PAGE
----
Sep 17, 2019
Sophie is a French filmmaker and photographer who creates dreamy and poetic images inspired by light, films and her own moments. Having studied film, Sophie's images are highly emotive and always have a story to tell, i.e. they are very cinematic. In this way, in her scenes we can find persons close to her or contemplative landscapes, always framed by a clear observation of light.
am - First of all thank you very much for your contribution to our project. Can you please introduce yourself for us?
SJ - Bonjour, I’m Sophie, a 27 years old French girl living in Paris. I studied at a film school and now I’m working as a video editor. I was lucky enough to grow up in a small city surrounded by one of the biggest forests in France, so I often feel the need to get away from the craziness of the city whenever I get the chance.
am - How did you start in photography?
SJ - I can’t remember a specific moment when I realised photography was going to be a big part of my life, but I know it’s always been there.
As far as I remember, I’ve always enjoyed taking photos and videos of everything that was happening in my life. Even as a child, my sister and I would take a camera and spend the entire day outside filming stuff. I’ve always been scared of how quickly time flies, moments are fleeting and events and experiences can be easily lost. For a few years now, I’ve been struggling with remembering things, and I guess that’s when photography started to take more of a place into my life as it’s a great tool for me to capture parts of my life, places that inspire me, people I love, moments I’ve lived.
am - What are your main interests as a photographer?
SJ - More than just capturing an image, I’m trying to freeze a moment, an atmosphere. When people look at my pictures, I want them to feel something, a mood, or emotion if possible. I want them to experience even a tiny bit of what I was feeling at the exact moment I hit the shutter button. Whether it’s the light, the colours, the wind, the temperature, I’m trying to make those elements as emotive as possible.
I guess you can say I’m kind of a daydreamer and my photos tend to have that poetic and dreamy aesthetic. I am drawn to photographing vivid colours and moments involving people or landscapes and I think there’s always something contemplative and melancholic about the end result.
I mainly shoot analogue. It’s a totally different experience and process to shooting digital, I like the fact that it’s slower and more considered as you can’t click 100 photos of the same subject and instantly review them. It forces you to be more selective and really think it through before you actually hit the shutter button.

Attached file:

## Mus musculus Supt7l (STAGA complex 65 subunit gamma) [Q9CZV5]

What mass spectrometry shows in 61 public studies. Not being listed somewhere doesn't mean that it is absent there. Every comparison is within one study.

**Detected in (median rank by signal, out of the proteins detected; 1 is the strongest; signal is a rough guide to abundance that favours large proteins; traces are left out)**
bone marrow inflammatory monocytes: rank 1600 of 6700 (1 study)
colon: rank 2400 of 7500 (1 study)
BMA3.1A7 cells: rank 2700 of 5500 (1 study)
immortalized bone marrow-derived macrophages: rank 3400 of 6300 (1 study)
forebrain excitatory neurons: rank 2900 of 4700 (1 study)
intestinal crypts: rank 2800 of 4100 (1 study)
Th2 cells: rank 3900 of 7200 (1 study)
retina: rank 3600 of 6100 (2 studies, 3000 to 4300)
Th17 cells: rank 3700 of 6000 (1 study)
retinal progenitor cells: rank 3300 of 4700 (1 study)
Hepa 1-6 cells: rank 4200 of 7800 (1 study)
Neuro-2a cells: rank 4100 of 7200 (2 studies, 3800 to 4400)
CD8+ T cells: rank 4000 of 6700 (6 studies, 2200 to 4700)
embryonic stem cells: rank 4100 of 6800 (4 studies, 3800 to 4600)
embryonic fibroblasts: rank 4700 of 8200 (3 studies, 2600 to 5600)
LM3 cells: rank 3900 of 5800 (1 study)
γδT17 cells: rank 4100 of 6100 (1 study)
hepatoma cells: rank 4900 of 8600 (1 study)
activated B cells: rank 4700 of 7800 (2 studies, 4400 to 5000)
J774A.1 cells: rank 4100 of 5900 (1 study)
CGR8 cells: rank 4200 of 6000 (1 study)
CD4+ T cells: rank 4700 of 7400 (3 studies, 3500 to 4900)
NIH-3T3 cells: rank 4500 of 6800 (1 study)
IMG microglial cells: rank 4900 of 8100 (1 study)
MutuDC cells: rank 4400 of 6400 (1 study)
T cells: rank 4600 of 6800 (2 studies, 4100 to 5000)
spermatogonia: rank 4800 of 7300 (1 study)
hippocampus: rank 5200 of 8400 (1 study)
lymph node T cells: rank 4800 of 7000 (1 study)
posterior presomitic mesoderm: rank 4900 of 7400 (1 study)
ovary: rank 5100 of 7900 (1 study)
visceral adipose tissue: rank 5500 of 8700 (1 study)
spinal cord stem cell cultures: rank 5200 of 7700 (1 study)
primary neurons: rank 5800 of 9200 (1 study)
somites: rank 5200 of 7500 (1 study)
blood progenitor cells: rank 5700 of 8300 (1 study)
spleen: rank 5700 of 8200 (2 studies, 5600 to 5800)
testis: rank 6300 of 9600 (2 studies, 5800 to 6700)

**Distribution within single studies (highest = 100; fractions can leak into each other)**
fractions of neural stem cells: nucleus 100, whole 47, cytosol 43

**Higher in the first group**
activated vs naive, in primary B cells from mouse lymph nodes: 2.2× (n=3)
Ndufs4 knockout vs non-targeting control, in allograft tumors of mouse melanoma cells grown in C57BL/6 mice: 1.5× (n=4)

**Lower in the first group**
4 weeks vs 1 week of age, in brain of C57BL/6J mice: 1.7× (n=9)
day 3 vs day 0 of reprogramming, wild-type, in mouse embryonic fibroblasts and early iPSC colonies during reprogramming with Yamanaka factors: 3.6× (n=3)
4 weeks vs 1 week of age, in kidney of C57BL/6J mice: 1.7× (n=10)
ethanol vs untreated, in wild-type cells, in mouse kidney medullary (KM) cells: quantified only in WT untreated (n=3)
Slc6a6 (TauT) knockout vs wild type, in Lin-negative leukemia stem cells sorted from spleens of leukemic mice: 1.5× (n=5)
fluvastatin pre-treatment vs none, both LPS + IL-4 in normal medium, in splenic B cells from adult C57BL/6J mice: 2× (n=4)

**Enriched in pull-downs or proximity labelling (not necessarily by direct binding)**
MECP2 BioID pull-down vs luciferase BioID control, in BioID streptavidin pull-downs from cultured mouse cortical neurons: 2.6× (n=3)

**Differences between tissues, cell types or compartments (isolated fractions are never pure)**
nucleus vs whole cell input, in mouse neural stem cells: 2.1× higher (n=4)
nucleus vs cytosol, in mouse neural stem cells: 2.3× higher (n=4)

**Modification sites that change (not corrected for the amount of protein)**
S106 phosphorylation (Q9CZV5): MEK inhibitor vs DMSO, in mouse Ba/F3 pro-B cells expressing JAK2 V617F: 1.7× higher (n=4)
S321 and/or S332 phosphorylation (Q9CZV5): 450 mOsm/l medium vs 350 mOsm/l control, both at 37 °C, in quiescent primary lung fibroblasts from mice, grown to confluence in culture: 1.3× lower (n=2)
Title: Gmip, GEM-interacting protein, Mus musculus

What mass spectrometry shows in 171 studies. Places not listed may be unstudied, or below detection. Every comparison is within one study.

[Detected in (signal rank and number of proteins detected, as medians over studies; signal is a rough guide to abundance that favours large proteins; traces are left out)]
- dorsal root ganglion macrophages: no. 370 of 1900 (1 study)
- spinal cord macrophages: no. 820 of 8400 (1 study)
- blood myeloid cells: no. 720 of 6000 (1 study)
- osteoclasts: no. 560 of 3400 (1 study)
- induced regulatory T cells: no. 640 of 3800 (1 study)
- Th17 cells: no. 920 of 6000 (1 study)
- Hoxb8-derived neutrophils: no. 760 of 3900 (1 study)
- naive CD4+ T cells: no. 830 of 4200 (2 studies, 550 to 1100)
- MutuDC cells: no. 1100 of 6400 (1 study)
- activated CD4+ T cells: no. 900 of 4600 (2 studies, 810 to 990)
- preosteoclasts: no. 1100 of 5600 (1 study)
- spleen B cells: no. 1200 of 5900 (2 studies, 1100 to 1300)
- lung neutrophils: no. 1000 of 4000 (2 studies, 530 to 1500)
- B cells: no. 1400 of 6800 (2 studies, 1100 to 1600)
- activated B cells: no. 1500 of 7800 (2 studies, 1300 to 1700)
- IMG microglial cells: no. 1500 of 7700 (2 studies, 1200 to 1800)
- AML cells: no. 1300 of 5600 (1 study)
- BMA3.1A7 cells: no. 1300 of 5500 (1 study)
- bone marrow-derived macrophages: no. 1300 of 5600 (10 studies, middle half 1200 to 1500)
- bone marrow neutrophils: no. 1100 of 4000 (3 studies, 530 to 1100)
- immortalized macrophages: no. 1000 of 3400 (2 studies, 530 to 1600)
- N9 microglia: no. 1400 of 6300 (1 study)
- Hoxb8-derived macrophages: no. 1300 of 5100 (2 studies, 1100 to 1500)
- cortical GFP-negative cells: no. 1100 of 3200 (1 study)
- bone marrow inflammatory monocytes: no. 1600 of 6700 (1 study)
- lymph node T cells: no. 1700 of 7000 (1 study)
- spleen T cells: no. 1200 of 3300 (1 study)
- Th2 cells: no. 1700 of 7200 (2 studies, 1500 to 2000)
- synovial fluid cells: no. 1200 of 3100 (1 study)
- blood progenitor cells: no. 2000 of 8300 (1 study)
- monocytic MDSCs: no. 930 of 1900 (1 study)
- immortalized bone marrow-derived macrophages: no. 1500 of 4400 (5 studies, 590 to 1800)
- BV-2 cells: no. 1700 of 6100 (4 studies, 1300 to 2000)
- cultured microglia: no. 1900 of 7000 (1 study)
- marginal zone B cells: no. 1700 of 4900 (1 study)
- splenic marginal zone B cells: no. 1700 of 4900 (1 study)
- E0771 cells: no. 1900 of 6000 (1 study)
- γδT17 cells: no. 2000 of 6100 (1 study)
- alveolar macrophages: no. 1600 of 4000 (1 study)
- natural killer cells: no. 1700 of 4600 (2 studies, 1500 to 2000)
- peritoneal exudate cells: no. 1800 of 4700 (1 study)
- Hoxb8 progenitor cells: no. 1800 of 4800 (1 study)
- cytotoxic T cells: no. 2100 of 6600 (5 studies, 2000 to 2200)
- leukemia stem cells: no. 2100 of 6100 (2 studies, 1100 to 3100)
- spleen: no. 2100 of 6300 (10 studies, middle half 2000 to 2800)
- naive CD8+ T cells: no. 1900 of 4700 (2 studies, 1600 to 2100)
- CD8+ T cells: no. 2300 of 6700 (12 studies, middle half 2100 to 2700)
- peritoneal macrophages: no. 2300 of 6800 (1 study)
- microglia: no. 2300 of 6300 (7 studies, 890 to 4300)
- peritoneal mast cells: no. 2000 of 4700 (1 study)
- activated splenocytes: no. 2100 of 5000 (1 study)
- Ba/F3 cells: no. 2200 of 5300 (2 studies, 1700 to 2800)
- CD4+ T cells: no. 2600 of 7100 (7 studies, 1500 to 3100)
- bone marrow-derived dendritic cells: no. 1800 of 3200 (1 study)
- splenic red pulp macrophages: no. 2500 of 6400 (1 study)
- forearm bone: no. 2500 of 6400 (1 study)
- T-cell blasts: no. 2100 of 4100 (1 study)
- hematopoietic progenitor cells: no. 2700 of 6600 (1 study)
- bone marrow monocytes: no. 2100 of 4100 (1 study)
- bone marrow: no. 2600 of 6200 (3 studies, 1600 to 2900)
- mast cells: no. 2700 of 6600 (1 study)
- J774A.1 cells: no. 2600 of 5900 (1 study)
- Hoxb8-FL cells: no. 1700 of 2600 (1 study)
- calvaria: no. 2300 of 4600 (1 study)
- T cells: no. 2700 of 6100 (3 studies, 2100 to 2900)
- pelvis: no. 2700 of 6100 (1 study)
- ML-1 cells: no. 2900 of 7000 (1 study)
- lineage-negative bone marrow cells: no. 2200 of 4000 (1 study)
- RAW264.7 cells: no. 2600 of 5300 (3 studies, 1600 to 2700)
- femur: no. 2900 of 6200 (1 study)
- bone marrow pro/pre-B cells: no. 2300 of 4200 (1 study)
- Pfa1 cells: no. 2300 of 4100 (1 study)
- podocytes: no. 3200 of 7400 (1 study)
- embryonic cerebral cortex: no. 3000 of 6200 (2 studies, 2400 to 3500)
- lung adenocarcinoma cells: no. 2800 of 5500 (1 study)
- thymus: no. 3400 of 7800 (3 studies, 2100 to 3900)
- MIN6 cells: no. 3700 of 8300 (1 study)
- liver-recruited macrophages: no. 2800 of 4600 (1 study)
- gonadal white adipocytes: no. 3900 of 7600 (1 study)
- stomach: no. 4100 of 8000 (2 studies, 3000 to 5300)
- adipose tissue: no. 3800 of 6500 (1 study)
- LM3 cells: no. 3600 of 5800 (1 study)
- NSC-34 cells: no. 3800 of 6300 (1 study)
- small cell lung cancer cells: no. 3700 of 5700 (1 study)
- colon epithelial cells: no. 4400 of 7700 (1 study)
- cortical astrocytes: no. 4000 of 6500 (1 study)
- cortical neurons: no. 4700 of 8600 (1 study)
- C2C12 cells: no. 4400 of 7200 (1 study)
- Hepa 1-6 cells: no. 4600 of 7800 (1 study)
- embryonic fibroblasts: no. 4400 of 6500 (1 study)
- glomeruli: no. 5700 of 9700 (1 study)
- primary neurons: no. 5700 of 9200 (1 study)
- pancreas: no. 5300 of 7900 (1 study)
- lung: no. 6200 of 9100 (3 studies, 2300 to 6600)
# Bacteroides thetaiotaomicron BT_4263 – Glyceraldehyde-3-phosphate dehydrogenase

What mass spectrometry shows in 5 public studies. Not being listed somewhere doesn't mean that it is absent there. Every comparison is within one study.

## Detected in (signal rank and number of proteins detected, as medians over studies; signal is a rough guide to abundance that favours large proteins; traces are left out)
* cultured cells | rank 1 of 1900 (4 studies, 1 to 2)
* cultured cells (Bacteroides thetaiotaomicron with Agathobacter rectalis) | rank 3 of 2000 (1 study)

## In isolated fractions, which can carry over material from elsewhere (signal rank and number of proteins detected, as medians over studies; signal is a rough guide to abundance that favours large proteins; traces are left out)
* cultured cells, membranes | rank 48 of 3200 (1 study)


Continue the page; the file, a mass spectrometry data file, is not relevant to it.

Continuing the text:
It’s also important for me that my pictures really exist in a material way as objects and that they are not just files stocked on a hard drive.
Photos shot on film have that vibrant look that only analogue cameras can produce. I love the smooth and vintage look that it creates.
am - Where do you draw inspiration from?
SJ - I can be inspired by anything around me really. I really enjoy walking around without a particular shot in mind, as everything I see can become a potential source of inspiration. But I’d say lighting is what really draws me to capture an image, and how it transforms the subject and creates a particular kind of mood.
Having studied film in Paris, films and videos, in general, are also a big inspiration for me, so my images often also have a cinematic feel.
am - Who are your favourite photographers / artists?
SJ - I honestly don’t have a great memory for names, so I usually remember the image a lot more than who actually took it. Lately, I admire the work of people like Edie Sunday, Davis Ayer or Louis Dazy. Their pictures have that dreamy look that instantly catches your eye and creates a particular atmosphere.
Studying cinema made me mainly be inspired by directors such as Terrence Malick who has that poetic way of telling things, or David Lynch who handles mystery and contemplation like no-one else. Emmanuel Lubezki and Peter Deming are definitely two of the best DOP you could find on this planet, it’s just like they can create any kind of light and make it look so real and powerful.
am - What’s your favourite movie?
SJ - I don’t really have one. The way I enjoy a movie is directly related to the way I feel at the moment, so I can see a film once and hate it, and love it the second time I watch it if my mood and the atmosphere are different.
But if I had the choose one movie I could watch a hundred times, I guess I would pick "Interstellar" or "East of Eden".
am - What is your favourite photo book?
SJ - I don’t have one.
am - Thank you very much for your time and your contribution to analog magazine.
SJ - Thank you again for this opportunity!
All images © Sophie Jourdain